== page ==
#
Partial Lunar Eclipse of 2200 Apr 30

### Fred Espenak

**Introduction**

The *
Partial Lunar Eclipse of 2200 Apr 30
* is visible from the geographic regions shown on the map to the right.
The diagram above the map depicts the Moon's path with respect to Earth's umbral and penumbral shadows.
Click on the figure to enlarge it.
For an explanation of the features appearing in the figure,
see Key to Lunar Eclipse Figures.

The instant of *greatest eclipse* takes place on 2200 Apr 30 at 04:44:34 TD (04:40:03 UT1).
This is 6.7 days before the Moon reaches perigee.
During the eclipse, the Moon is in the constellation *Virgo*.
The *synodic month* in which the eclipse takes place has a *Brown Lunation Number* of 3430.

The eclipse belongs to Saros 144 and is number 26 of 71 eclipses in the series.
All eclipses in this series occur at the Moon’s *ascending node*.
The Moon moves southward with respect to the node with each succeeding eclipse in the series and *gamma* decreases.

The partial lunar eclipse of 2200 Apr 30 is preceded two weeks earlier by a total solar eclipse on * 2200 Apr 14*.

These eclipses all take place during a single *eclipse season*.

The eclipse predictions are given in both *Terrestrial Dynamical Time (TD)*
and *Universal Time (UT1)*.
The parameter ΔT is used to convert between these two times (i.e., *UT1 = TD - ΔT*).
ΔT has a value of
270.8
seconds for this eclipse.
The uncertainty in ΔT is
66.4 seconds corresponding to a standard error in longitude of the eclipse visibility zones of 0.28°.

The following links provide maps and data for the eclipse.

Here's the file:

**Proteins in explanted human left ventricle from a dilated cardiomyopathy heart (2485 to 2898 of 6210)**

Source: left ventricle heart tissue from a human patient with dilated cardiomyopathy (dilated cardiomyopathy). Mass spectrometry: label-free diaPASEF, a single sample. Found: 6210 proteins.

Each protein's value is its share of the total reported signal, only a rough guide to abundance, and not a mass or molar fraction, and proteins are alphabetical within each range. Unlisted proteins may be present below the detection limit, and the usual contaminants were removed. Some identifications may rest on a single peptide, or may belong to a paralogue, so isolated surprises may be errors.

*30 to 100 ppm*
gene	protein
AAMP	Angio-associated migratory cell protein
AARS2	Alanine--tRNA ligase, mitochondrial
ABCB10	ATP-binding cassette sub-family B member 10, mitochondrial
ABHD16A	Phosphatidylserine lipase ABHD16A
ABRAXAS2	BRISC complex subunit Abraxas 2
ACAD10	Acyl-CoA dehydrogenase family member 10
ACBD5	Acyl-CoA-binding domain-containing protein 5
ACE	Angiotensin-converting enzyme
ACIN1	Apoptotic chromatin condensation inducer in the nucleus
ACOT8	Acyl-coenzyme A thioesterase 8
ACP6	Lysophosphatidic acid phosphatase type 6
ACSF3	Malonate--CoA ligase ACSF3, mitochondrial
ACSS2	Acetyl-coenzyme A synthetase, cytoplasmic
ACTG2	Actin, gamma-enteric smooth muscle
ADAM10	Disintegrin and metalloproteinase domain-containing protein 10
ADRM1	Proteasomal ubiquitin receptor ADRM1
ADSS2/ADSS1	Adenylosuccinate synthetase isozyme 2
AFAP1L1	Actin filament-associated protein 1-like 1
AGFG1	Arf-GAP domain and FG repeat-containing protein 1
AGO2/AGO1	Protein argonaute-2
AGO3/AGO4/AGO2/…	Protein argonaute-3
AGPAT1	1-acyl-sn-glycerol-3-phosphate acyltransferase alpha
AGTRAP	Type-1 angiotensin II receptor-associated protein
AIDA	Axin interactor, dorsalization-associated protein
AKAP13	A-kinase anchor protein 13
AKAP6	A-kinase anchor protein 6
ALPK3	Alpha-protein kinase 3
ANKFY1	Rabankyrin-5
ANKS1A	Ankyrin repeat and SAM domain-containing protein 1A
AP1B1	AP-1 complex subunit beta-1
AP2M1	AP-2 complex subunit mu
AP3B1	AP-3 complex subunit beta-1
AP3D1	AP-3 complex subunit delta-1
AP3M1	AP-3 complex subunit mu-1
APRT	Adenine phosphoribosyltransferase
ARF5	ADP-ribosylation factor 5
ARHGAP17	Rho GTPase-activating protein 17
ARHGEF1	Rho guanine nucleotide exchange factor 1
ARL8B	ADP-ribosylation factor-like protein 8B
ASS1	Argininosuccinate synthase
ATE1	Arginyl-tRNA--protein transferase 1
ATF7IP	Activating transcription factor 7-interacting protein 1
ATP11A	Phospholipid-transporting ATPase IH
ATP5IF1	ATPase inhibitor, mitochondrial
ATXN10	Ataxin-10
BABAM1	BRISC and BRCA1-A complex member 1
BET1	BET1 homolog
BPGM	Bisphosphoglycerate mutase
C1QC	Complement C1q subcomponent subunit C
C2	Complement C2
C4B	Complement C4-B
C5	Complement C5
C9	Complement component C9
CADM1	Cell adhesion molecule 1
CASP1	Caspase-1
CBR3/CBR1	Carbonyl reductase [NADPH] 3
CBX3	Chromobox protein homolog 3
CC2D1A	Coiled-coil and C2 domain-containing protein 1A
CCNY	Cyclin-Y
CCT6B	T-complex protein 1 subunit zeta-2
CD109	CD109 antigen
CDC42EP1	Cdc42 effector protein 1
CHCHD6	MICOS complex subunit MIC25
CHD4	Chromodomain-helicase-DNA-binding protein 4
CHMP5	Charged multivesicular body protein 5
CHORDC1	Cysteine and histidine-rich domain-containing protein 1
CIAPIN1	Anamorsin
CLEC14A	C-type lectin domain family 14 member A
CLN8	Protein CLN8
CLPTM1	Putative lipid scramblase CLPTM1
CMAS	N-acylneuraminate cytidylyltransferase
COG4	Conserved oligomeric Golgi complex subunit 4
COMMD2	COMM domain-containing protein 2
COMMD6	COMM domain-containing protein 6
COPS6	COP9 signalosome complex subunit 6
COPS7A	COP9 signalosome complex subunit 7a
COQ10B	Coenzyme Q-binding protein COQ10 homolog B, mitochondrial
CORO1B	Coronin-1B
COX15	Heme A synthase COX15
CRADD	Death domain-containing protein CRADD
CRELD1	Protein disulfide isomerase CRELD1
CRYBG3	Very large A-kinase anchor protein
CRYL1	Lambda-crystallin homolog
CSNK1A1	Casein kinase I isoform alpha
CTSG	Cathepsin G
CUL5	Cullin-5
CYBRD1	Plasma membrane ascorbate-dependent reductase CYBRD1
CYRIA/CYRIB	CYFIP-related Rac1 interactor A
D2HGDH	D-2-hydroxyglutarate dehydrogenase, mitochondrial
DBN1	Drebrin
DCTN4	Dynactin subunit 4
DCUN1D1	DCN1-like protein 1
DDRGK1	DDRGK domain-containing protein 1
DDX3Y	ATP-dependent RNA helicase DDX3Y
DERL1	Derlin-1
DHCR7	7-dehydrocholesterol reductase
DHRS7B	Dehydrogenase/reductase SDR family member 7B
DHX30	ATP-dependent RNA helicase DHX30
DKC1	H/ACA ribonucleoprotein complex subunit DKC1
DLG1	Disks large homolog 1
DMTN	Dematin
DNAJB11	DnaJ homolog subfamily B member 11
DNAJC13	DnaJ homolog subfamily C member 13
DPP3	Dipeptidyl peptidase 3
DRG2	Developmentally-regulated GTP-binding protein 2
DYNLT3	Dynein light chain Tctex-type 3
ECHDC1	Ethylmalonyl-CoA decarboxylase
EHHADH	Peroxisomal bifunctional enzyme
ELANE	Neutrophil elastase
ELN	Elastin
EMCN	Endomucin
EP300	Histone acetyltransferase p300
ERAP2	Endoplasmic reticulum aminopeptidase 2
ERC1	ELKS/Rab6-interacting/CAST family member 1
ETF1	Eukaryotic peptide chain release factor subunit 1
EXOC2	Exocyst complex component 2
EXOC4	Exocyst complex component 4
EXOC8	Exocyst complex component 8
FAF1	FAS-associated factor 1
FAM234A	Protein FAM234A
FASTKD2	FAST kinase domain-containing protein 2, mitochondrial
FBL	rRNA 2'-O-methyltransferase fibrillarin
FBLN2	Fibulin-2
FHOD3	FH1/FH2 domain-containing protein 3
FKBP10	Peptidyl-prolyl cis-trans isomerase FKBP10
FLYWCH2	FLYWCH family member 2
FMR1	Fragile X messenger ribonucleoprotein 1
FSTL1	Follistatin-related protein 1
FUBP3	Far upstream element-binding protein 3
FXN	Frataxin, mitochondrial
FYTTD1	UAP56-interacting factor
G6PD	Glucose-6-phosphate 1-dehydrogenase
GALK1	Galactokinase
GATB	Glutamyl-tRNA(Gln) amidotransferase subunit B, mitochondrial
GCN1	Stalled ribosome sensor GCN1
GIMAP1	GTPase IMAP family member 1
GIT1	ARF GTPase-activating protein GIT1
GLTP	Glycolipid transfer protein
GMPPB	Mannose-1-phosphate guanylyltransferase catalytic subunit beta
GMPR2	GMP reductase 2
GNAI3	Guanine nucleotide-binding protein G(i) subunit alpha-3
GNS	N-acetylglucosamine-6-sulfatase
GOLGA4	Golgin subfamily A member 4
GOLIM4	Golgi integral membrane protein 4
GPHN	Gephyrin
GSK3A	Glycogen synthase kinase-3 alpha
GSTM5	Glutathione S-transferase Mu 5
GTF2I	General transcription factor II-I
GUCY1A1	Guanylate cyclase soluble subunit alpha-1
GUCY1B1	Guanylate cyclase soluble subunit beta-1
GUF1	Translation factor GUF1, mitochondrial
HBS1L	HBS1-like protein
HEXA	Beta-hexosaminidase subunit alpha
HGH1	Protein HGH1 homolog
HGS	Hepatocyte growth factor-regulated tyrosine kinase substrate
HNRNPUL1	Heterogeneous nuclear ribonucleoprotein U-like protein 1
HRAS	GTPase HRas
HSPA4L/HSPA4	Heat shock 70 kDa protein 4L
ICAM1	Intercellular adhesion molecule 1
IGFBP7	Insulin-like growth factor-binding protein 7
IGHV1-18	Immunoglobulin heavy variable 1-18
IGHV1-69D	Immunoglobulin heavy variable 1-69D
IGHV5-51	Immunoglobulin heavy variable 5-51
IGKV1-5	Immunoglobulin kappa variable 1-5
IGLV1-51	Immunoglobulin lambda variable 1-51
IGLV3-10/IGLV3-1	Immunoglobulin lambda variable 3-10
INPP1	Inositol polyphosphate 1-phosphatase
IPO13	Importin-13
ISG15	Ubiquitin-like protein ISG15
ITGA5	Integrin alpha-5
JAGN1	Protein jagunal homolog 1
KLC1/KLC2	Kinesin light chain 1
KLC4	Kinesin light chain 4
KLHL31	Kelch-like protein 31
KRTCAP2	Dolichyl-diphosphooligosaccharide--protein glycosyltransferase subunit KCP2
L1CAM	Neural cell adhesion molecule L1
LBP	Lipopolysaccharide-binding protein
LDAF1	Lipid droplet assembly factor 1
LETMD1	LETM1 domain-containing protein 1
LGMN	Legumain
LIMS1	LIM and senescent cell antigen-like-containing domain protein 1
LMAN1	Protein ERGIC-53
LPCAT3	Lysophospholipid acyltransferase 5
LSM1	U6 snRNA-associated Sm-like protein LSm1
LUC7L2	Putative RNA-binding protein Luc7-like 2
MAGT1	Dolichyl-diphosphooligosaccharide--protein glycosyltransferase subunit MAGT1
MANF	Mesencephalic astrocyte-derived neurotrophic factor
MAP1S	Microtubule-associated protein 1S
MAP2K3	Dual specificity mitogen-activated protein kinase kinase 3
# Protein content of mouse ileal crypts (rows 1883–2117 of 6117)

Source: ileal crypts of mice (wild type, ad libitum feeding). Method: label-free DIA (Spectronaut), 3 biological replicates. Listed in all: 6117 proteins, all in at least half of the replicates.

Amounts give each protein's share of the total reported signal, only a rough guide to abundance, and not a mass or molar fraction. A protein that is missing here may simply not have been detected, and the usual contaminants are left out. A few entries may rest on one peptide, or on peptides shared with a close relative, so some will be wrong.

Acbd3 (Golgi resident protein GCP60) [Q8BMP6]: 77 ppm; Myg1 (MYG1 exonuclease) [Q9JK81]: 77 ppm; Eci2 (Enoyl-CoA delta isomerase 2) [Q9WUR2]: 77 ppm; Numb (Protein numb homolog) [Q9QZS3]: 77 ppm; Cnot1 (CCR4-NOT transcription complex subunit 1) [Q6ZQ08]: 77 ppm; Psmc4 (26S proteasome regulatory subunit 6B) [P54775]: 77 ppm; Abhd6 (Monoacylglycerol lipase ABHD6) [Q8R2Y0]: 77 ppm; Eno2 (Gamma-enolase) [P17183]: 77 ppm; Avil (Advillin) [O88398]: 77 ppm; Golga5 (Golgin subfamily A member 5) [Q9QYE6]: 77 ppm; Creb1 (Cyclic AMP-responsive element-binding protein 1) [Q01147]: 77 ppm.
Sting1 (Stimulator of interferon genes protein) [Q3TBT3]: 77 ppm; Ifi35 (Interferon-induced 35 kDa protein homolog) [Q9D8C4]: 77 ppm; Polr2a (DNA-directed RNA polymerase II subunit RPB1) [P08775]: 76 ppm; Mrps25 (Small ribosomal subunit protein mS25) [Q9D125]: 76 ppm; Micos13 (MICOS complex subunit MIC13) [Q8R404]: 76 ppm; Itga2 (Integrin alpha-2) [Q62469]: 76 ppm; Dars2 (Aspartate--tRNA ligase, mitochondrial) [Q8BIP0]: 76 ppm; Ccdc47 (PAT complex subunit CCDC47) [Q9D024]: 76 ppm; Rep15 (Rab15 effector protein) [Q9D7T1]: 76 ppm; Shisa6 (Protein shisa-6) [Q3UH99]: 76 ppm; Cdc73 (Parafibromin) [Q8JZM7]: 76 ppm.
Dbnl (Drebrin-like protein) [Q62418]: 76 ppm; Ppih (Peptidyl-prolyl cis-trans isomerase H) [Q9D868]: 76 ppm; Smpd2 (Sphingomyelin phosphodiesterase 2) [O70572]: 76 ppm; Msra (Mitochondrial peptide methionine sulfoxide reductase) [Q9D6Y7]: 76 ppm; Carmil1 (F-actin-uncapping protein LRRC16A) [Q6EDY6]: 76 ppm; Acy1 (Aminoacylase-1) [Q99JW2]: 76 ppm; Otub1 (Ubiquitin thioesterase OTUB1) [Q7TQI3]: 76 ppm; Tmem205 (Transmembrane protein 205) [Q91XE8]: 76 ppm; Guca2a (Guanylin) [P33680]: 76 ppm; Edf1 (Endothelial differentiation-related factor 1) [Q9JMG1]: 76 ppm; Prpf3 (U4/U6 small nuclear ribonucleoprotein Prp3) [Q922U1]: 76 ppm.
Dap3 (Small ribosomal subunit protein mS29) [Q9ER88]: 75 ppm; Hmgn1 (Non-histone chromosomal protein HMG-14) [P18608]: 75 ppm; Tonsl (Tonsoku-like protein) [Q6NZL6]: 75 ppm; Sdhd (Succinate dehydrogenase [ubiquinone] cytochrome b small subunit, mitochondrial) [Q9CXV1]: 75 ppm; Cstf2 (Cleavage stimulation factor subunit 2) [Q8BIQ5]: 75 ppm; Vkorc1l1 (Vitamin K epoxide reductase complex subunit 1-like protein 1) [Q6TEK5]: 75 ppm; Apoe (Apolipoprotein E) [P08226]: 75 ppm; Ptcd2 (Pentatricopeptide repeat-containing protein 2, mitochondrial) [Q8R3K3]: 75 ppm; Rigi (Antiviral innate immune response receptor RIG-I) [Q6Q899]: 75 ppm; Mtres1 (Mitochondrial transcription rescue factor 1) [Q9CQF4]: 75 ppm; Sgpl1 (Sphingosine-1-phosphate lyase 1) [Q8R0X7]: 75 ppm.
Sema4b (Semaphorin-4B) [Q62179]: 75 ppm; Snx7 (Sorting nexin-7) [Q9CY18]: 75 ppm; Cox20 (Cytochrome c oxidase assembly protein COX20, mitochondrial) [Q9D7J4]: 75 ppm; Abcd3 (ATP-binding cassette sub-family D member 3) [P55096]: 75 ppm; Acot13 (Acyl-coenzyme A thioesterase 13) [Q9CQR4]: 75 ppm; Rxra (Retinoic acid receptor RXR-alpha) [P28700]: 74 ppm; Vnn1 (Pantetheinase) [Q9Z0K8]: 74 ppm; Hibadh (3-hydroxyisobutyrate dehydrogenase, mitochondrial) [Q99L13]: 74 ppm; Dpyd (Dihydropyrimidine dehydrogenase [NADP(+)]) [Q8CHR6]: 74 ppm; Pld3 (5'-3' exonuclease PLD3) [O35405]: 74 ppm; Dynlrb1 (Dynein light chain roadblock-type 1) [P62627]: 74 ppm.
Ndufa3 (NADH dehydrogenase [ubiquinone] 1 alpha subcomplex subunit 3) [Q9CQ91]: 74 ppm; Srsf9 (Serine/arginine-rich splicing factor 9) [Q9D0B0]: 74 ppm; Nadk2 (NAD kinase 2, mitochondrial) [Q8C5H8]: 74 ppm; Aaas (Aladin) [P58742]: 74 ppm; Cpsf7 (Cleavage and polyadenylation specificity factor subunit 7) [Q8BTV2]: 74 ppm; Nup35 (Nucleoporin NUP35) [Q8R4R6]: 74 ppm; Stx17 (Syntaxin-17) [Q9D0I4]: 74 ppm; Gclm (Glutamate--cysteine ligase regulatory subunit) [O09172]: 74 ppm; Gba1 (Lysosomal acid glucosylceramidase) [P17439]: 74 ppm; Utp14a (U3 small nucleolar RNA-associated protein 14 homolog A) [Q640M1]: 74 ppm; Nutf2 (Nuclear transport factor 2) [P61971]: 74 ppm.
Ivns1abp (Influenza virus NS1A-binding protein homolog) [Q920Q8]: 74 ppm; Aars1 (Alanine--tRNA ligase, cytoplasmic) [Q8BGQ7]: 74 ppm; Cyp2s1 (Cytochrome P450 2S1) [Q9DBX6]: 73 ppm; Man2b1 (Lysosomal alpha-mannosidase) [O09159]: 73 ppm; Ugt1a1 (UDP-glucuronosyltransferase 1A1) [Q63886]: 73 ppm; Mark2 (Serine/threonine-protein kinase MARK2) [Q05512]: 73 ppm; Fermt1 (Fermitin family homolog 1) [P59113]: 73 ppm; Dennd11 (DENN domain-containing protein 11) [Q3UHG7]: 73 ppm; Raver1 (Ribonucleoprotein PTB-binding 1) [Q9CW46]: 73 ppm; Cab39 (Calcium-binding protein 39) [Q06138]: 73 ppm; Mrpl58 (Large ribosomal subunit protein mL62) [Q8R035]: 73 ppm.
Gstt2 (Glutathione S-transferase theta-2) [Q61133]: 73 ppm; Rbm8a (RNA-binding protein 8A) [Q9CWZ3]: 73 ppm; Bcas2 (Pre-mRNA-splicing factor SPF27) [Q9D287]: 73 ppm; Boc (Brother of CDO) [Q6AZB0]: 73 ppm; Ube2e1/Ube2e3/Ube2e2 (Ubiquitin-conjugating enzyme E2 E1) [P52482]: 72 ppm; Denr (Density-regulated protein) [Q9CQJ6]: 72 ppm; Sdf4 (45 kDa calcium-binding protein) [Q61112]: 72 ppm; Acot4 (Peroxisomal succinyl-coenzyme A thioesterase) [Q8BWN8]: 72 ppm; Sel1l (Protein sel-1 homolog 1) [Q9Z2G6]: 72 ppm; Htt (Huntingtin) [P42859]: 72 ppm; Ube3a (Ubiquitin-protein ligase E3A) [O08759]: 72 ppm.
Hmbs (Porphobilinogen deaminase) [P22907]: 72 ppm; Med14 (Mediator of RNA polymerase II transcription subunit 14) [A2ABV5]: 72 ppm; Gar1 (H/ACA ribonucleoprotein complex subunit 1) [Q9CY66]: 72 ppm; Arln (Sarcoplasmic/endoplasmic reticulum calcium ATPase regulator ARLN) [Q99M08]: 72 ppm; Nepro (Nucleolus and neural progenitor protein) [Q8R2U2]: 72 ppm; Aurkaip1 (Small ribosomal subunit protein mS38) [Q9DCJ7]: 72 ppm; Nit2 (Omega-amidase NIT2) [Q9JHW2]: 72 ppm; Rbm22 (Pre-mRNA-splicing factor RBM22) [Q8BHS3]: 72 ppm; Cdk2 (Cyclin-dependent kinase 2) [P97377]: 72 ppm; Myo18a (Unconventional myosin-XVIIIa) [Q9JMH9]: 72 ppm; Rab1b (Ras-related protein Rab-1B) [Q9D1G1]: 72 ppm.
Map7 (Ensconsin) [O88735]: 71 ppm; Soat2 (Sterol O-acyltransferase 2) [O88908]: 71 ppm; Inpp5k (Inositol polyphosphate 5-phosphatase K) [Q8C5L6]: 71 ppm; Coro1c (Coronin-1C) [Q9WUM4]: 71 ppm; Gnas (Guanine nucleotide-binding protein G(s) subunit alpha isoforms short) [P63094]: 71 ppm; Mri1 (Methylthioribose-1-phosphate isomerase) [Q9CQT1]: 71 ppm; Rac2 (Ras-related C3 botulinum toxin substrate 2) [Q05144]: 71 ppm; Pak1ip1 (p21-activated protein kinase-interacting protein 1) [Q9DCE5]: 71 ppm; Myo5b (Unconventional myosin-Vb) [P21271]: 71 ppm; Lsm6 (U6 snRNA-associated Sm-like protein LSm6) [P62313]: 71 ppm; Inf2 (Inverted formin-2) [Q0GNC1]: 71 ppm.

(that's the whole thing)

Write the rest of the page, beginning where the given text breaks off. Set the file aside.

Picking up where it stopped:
The tables below contain detailed predictions and additional information on the
Partial Lunar Eclipse of 2200 Apr 30
.

**Polynomial Besselian Elements: Partial Lunar Eclipse of 2200 Apr 30**

Polynomial Besselian Elements |

2200 Apr 30 at 05:00:00.0 TD (=t0) |

n |
x |
y |
d |
f1 |
f2 |
f3 |

0 | 0.30950 | 0.76615 | 0.2570 | 1.23101 | 0.70124 | 0.25998 |

1 | 0.50168 | -0.11380 | 0.0002 | 0.00041 | 0.00042 | 0.00011 |

2 | 0.00024 | -0.00000 | -0.0000 | -0.00000 | -0.00000 | -0.00000 |

3 | -0.00001 | 0.00000 | - | - | - | - |

At time t1 (decimal hours), each besselian element is evaluated by:

x = x0 + x1*t + x2*t^{2} + x3*t^{3} (or x = Σ [xn*t^{n}]; n = 0 to 3)

where: t = t1 - t0 (decimal hours) and t0 = 5.000

*Explanation of Besselian Elements*

### Calendar

The *Gregorian* calendar (also called the Western calendar) is internationally the most widely used civil calendar.
It is named for Pope Gregory XIII, who introduced it in 1582.
On this website, the *Gregorian* calendar is used for all calendar dates from 1582 Oct 15 onwards.
Before that date, the *Julian* calendar is used.
For more information on this topic, see Calendar Dates.

The *Julian* calendar does not include the year 0.
Thus the year 1 BCE is followed by the year 1 CE (See: BCE/CE Dating Conventions).
This is awkward for arithmetic calculations.
Years in this catalog are numbered astronomically and include the year 0.
Historians should note there is a difference of one year between astronomical dates and BCE dates.
Thus, the astronomical year 0 corresponds to 1 BCE, and astronomical year -1 corresponds to 2 BCE, etc..

### Eclipse Predictions

Predictions for the
Partial Lunar Eclipse of 2200 Apr 30
were generated using the
JPL DE406
solar and lunar ephemerides.
The lunar coordinates were calculated with respect to the Moon's *Center of Mass*.
The predictions are given in both *Terrestrial Dynamical Time (TD)*
and *Universal Time (UT1)*.
The parameter ΔT is used to convert between these two times (i.e., *UT1 = TD - ΔT*).
ΔT has a value of
270.8
seconds for this eclipse.
The uncertainty in ΔT is
66.4 seconds corresponding to a standard error in longitude of the eclipse visibility zones of 0.28°.

### Acknowledgments

Some of the content on this web site is based on the book *Thousand Year Canon of Lunar Eclipses 1501 to 2500*.
All eclipse calculations are by Fred Espenak, and he assumes full responsibility for their accuracy.

Permission is granted to reproduce eclipse data when accompanied by a link to this page and an acknowledgment:

"Eclipse Predictions by Fred Espenak, www.EclipseWise.com"

The use of diagrams and maps is permitted provided that they are *NOT* altered (except for re-sizing) and the embedded credit line is *NOT* removed or covered.